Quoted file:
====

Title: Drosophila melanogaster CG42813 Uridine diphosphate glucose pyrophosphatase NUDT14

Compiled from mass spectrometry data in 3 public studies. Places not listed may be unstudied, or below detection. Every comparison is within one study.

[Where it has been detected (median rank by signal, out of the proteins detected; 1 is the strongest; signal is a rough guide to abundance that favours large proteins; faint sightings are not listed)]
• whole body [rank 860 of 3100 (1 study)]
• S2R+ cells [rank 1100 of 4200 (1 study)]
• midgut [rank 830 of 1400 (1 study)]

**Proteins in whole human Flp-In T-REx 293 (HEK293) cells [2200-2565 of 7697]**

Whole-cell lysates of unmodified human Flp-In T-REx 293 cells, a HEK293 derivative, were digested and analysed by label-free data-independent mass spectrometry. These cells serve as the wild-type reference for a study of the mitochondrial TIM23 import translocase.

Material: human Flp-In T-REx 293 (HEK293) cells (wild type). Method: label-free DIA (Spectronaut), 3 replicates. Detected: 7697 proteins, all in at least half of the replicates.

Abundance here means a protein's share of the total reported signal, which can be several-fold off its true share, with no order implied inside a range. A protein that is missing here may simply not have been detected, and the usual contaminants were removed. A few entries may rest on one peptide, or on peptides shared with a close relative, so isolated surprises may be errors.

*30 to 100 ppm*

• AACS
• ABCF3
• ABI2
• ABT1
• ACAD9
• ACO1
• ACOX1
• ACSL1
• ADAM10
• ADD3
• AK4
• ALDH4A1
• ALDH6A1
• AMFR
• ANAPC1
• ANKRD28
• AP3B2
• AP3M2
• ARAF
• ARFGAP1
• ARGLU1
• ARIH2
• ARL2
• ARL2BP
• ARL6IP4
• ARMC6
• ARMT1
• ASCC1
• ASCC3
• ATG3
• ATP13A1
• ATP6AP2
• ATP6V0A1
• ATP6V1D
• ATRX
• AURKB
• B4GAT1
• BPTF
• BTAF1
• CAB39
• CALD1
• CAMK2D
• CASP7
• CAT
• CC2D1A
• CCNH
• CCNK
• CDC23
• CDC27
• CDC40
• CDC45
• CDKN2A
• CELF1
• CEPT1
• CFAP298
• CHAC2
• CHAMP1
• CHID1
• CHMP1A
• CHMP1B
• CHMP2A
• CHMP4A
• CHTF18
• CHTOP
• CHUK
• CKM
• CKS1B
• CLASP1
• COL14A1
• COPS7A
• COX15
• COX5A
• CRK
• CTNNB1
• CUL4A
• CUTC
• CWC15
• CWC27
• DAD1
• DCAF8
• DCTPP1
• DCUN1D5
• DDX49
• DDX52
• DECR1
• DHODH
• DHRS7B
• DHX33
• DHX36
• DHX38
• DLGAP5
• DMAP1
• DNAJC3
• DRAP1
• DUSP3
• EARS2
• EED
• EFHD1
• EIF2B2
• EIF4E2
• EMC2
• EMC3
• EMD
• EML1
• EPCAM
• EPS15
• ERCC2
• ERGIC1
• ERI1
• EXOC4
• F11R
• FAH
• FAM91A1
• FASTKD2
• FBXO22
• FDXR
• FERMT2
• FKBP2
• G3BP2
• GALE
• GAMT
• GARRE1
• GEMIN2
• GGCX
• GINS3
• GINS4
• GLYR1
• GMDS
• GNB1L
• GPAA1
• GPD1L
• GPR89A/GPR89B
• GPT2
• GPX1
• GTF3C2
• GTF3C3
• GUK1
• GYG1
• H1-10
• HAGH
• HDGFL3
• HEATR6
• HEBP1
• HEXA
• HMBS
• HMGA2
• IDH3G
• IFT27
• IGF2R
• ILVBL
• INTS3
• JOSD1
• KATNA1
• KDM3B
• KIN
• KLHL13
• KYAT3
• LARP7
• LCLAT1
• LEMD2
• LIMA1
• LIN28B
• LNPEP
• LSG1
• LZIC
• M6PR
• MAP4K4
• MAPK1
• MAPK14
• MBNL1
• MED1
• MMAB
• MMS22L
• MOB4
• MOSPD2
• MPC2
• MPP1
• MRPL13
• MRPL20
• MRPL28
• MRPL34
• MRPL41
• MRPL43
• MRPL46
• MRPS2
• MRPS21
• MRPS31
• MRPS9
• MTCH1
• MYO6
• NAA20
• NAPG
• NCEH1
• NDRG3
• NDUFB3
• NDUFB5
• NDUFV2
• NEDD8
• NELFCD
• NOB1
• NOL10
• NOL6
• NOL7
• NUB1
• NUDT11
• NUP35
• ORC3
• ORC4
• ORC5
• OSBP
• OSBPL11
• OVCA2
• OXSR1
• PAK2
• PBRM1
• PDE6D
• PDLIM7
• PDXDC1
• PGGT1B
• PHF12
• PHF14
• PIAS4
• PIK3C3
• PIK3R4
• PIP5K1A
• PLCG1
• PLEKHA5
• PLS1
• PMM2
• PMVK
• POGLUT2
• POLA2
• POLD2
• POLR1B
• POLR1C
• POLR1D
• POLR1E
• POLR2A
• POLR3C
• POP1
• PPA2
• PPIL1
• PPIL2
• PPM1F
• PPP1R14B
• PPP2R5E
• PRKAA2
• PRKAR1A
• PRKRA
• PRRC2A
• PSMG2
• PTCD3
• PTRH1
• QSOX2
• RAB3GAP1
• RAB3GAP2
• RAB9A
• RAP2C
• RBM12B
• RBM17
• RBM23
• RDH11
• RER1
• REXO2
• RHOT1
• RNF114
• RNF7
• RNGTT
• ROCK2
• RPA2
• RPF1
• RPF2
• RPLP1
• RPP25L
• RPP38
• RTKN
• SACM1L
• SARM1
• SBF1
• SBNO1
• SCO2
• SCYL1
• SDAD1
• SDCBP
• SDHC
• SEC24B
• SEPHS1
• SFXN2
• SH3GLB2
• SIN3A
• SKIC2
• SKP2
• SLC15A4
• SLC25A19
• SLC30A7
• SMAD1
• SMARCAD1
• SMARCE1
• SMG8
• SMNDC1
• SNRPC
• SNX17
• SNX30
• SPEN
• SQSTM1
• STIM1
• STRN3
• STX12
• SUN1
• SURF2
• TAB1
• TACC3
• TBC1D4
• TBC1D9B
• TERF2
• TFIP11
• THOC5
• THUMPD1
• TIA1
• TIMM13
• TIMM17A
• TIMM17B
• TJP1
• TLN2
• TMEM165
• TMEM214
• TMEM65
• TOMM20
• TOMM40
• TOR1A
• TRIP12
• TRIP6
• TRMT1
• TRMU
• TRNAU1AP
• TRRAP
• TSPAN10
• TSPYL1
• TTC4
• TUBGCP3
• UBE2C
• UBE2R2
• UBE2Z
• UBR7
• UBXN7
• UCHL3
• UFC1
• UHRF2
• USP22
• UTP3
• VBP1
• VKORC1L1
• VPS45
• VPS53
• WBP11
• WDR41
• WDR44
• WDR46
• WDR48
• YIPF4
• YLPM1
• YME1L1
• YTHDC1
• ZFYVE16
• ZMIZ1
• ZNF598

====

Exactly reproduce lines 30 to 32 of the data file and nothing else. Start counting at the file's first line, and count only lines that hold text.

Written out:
• ARAF
• ARFGAP1
• ARGLU1